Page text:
February 17, 2012
Roche Miette is one of the more popular scrambles in Jasper and well documented in Alan Kane’s Scrambles in the Canadian Rockies. The north face appears like a formidable buttress and boasts several technical alpine climbs, while its standard route via the NE slopes is only a “moderate scramble”. I also ascended the NE slopes but made a few route-finding mistakes and ended up upgrading it to one of my most serious ascents to date. A few weeks ago I met Morgan Peacock in Atmosphere and we quickly found that we shared the same passion about the mountains, and we wanted to schedule a trip together. And here came the “reading week break”. We skipped Friday because the weather forecast looked gorgeous on that day. Morgan failed Roche Miette last year and he was keen to get it finished.
After a cold night car-camping somewhere along Highway 16 we drove to the parking lot. The parking lot was not signed and was basically just a small pull-out but Morgan knew exactly where it was. We quickly geared up and after walking down a cut block for about 15 minutes we came to a place where some deadfalls were blocking the cut block ahead. This was an obvious sign that we shouldn’t keep walking along the cut block and instead we looked towards our right side, and there it was, we found the trail. Based on other scramblers’ reports, it seemed like most people got on a wrong trail. There are indeed several junctions on the trail but the wrong one usually has a deadfall on it. Anything like that indicates you shouldn’t go that way. As we gradually approaching the treeline the route started to become more and more obvious and we had no trouble reaching the saddle.
I assumed Morgan knew exactly where to turn and which gully to ascend since he attempted it last year. However, we counted too much on each other, and we were both not quite sure which gully to ascend…… I seriously didn’t even study the route description in details. At the saddle looking towards the summit, the proper gully is on the climber’s left of the big snow gully. But none of us was aware of that and it looked to me the climber’s right gully was the driest. Ooops, the game began here. What we couldn’t see was some of the cliff bands’ slabs were down-slopping, and combining with the snow and ice, this really made some “alpine climb” feelings. A few spots even required some strenuous moves, but not super exposed. They didn’t impose too much of a problem to me, but for Morgan, it definitely exceeded his comfort level. He was very nervous about if we could make out of the gully and if not, we had to down climb all the way. I was faster so I decided to go by myself to see whether or not the gully would go (based on my observation from the saddle it’s quite doable, but you never know). If it’d work, then Morgan would continue. I didn’t encounter any major rock band that’s being impossible, nor any super sketchy exposed section but definitely a wee bit harder than the lower part. I wasn’t confident to down-climb what I just did. It took Morgan a long while (I forget how long) to get through this gully and we were both topping out on the plateau…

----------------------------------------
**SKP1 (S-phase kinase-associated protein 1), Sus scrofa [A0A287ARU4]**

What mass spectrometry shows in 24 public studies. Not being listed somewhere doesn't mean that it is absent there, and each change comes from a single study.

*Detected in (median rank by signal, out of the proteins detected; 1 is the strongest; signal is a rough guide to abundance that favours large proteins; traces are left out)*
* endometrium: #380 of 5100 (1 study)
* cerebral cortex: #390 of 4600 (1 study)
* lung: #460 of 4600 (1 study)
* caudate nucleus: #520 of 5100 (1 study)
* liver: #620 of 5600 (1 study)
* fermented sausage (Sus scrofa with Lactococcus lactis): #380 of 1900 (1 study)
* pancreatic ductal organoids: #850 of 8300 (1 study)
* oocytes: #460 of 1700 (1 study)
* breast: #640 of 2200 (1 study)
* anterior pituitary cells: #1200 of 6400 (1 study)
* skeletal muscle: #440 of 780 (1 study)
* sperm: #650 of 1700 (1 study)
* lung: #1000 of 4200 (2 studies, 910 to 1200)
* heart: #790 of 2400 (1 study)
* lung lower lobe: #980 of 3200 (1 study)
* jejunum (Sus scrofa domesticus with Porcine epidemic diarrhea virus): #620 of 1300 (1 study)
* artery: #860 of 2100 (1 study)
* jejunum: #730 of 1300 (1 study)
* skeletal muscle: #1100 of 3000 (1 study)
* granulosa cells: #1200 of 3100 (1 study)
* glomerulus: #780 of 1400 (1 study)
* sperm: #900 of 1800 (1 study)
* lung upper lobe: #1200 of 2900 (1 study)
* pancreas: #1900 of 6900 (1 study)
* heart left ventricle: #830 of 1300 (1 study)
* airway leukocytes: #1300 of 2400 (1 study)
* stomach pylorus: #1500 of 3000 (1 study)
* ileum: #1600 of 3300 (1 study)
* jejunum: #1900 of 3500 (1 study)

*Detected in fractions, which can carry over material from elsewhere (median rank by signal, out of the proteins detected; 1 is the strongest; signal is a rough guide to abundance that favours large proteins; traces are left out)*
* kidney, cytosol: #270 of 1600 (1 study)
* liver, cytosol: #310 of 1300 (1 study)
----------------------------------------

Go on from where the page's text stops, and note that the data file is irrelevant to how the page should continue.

After this gully part, it was only a leisurely walk to the summit cairn. We checked the register, and the last ascent was in October, 2011, so we made the first ascent in 2012. The next two highpoints along the ridge/plateau are both higher than the one we stood on, but judging my the register and Alan Kane’s description we could safely say that we had reached the official summit of Roche Miette. There are a few highpoints further along the ridge but nothing is named until Capitol Mountain.
We were late on schedule so had to go down fast. Thank god we found a big cairn marking the correct scramble route which was way on the skier’s right side. This side was still quite loose and steep but fairly tame comparing to what we just ascended. It felt like a “difficult scramble” to us but that’s probably because of the snow and ice. It did feel very tedious though as we still had to pay extra attention to every step. We also had to be careful not to kick down rocks to each other. The lower section was a fun glissade down the major snow gully. After finishing all the scrambling parts, we had to watch sunset on the mountain…
Now we just realized that none of us had brought head-lamps nor flash lights and we again, counted too much on each other.. But Morgan did have his cell phone and we did have our foot prints on the snow so one way or the other we would have get down.. We speeded up, ran down the trail and barely made back before it’s too dark to see. And overall this was quite an interesting adventure and there’s quite a few lessons to learn. Morgan was both physically and mentally exhausted and decided to not push any further for the rest of this trip. We decided on the lowly Morro Peak as it’s supposed to be one of the easiest out there. Really? I think we got lost again…